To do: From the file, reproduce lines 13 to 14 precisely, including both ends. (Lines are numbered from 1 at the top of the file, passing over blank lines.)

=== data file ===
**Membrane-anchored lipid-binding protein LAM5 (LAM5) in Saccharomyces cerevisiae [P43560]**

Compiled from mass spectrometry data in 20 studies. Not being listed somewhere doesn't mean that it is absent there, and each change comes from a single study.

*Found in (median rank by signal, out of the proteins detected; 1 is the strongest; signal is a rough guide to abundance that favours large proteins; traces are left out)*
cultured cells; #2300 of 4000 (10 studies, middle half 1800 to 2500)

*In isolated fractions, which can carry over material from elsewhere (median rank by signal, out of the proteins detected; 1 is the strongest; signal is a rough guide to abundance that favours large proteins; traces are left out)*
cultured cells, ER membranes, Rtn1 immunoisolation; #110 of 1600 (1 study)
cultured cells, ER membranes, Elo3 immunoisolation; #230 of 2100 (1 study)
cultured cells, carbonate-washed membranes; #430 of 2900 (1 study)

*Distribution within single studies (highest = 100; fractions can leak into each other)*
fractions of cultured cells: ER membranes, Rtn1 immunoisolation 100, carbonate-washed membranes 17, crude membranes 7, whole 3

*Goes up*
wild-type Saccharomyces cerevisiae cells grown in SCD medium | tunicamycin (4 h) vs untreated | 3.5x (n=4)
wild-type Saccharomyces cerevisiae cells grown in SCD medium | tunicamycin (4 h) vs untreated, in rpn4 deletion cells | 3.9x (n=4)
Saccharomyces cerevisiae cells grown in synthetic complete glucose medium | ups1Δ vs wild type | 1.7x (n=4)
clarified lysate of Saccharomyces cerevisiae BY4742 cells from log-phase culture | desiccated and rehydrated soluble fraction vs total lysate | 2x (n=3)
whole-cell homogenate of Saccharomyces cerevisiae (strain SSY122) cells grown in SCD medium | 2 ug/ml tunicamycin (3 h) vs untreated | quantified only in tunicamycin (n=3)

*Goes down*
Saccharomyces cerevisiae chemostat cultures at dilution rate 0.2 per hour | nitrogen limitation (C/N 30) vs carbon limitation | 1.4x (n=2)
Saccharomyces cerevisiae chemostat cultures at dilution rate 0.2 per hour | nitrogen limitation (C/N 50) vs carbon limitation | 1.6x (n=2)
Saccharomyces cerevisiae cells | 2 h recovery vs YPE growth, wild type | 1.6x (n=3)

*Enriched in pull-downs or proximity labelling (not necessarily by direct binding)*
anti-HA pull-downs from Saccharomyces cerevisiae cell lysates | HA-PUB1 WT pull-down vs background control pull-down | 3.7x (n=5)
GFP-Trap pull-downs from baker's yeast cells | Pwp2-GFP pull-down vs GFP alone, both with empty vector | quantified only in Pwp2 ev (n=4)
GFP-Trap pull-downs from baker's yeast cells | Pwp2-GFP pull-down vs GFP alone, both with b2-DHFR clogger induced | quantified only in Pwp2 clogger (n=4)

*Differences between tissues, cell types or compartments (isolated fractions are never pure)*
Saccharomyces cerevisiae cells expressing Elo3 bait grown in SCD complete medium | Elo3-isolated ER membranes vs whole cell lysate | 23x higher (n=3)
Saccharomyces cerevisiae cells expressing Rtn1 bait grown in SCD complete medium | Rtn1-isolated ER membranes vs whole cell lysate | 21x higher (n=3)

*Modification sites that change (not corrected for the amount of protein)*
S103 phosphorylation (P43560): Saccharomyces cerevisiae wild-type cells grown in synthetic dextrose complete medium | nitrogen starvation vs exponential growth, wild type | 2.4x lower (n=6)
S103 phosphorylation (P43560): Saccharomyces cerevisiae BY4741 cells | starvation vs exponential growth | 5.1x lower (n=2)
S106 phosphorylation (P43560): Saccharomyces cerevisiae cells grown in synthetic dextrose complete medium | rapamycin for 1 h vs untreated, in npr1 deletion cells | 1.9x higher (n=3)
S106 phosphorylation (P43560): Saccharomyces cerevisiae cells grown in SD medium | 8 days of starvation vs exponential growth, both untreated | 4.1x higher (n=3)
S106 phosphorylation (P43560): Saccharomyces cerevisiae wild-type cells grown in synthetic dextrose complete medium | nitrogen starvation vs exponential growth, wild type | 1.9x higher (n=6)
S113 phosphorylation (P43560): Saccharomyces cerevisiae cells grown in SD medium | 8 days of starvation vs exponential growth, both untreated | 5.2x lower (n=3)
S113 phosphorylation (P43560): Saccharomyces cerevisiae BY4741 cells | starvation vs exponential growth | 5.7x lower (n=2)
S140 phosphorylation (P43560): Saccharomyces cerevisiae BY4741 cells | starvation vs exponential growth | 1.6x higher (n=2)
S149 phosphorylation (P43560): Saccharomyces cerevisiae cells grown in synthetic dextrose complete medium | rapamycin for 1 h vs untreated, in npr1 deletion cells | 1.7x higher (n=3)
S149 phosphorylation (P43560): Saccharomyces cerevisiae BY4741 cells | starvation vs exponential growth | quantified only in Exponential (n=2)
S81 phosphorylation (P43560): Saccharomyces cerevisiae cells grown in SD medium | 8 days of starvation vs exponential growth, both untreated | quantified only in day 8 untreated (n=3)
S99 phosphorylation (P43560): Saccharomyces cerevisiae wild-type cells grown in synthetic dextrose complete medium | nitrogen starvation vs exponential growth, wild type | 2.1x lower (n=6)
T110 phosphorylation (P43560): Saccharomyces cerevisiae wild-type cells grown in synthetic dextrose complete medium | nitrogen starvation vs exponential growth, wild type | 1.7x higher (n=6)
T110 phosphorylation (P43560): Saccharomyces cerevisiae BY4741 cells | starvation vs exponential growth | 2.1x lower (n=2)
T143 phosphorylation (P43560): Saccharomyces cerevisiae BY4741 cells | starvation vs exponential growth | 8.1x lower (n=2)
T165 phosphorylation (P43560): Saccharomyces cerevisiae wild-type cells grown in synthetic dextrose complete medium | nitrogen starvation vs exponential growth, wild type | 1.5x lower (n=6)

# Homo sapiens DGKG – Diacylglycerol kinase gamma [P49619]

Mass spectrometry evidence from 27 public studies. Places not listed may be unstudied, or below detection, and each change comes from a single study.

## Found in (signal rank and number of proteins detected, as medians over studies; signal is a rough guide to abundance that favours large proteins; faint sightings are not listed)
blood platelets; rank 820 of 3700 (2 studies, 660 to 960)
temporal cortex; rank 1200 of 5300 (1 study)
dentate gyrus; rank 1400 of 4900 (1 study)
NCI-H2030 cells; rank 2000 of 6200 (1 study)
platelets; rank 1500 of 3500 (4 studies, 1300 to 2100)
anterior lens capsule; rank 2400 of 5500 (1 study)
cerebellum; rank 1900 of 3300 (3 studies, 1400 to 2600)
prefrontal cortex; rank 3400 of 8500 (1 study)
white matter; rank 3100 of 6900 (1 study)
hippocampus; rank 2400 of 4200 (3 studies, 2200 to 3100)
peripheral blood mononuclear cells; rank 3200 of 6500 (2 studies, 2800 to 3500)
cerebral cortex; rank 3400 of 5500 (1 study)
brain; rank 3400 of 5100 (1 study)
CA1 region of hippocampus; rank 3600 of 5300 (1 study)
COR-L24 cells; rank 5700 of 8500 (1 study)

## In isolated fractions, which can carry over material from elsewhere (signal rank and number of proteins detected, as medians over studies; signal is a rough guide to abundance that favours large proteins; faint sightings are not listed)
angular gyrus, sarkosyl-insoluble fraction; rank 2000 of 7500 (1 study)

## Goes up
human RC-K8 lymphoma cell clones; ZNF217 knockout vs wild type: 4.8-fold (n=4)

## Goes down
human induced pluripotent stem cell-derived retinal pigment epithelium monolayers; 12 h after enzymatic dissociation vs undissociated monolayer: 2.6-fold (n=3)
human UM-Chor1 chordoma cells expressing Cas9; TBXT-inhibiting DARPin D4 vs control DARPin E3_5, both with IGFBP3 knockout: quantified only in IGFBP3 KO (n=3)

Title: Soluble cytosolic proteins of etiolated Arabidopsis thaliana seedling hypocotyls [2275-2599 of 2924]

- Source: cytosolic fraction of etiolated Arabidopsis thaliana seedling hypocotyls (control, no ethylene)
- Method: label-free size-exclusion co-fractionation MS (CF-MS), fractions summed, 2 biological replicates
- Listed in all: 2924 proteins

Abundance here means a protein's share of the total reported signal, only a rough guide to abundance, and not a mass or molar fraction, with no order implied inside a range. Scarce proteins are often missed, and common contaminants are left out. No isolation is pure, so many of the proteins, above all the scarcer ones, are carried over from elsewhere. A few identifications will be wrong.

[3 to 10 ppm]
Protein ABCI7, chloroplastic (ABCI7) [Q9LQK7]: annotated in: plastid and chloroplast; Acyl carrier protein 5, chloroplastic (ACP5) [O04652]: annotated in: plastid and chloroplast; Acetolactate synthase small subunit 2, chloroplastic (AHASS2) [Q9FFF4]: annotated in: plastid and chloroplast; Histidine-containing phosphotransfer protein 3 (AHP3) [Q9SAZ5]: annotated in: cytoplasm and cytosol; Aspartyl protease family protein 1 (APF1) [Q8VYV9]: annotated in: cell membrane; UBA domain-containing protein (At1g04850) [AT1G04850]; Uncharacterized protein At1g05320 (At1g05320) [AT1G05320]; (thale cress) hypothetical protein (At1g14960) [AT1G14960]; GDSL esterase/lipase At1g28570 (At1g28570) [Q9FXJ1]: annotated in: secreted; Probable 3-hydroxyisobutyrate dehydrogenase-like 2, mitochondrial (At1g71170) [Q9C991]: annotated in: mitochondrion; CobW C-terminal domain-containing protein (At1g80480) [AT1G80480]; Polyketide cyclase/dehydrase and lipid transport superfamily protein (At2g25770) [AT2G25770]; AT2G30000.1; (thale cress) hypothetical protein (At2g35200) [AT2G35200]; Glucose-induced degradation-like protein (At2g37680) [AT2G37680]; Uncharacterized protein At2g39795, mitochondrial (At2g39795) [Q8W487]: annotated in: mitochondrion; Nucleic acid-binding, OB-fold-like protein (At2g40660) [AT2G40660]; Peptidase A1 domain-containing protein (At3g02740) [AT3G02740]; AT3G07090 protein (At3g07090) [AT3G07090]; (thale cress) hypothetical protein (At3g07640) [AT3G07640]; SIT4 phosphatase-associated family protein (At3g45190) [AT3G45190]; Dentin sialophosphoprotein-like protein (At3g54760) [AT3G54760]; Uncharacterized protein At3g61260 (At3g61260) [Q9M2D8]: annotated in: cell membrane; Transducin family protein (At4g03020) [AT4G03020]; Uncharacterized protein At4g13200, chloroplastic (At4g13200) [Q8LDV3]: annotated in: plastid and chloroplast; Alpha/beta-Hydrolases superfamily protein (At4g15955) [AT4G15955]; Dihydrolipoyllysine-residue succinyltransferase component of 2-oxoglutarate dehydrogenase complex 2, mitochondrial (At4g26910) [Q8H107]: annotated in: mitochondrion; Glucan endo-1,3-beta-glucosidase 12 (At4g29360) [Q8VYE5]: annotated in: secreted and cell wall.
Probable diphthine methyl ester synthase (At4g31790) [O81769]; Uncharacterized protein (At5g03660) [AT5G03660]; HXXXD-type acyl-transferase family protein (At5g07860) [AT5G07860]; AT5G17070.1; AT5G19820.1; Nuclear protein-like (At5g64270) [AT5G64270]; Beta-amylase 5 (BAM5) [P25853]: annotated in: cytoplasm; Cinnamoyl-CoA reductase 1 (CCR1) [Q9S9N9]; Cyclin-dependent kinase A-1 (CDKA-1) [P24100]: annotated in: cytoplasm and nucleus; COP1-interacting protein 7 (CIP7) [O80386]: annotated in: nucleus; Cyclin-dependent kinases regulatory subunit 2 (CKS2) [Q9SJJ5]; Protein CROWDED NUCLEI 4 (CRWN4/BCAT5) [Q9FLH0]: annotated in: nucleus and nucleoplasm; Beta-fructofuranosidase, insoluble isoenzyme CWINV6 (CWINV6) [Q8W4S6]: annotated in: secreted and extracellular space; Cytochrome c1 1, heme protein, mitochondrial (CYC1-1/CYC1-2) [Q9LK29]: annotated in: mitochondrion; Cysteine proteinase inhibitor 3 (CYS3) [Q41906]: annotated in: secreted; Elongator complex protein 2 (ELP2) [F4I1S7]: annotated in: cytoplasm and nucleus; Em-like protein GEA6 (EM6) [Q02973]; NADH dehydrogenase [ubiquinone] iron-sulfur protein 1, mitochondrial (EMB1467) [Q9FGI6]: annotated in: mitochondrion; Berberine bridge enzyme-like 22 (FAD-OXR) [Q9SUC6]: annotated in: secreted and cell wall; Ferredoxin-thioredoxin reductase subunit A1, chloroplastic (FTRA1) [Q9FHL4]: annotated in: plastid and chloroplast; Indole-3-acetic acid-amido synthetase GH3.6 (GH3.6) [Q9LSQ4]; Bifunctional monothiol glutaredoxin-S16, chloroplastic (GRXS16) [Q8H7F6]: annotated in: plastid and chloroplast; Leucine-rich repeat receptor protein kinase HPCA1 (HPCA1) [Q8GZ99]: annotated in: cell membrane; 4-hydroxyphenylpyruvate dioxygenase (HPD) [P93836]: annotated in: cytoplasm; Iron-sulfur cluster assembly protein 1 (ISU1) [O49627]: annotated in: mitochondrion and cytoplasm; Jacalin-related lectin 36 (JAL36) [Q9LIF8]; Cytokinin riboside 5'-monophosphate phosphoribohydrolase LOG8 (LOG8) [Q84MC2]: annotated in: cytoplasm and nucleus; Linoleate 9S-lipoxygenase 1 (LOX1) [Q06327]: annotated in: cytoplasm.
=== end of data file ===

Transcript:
wild-type Saccharomyces cerevisiae cells grown in SCD medium | tunicamycin (4 h) vs untreated, in rpn4 deletion cells | 3.9x (n=4)
Saccharomyces cerevisiae cells grown in synthetic complete glucose medium | ups1Δ vs wild type | 1.7x (n=4)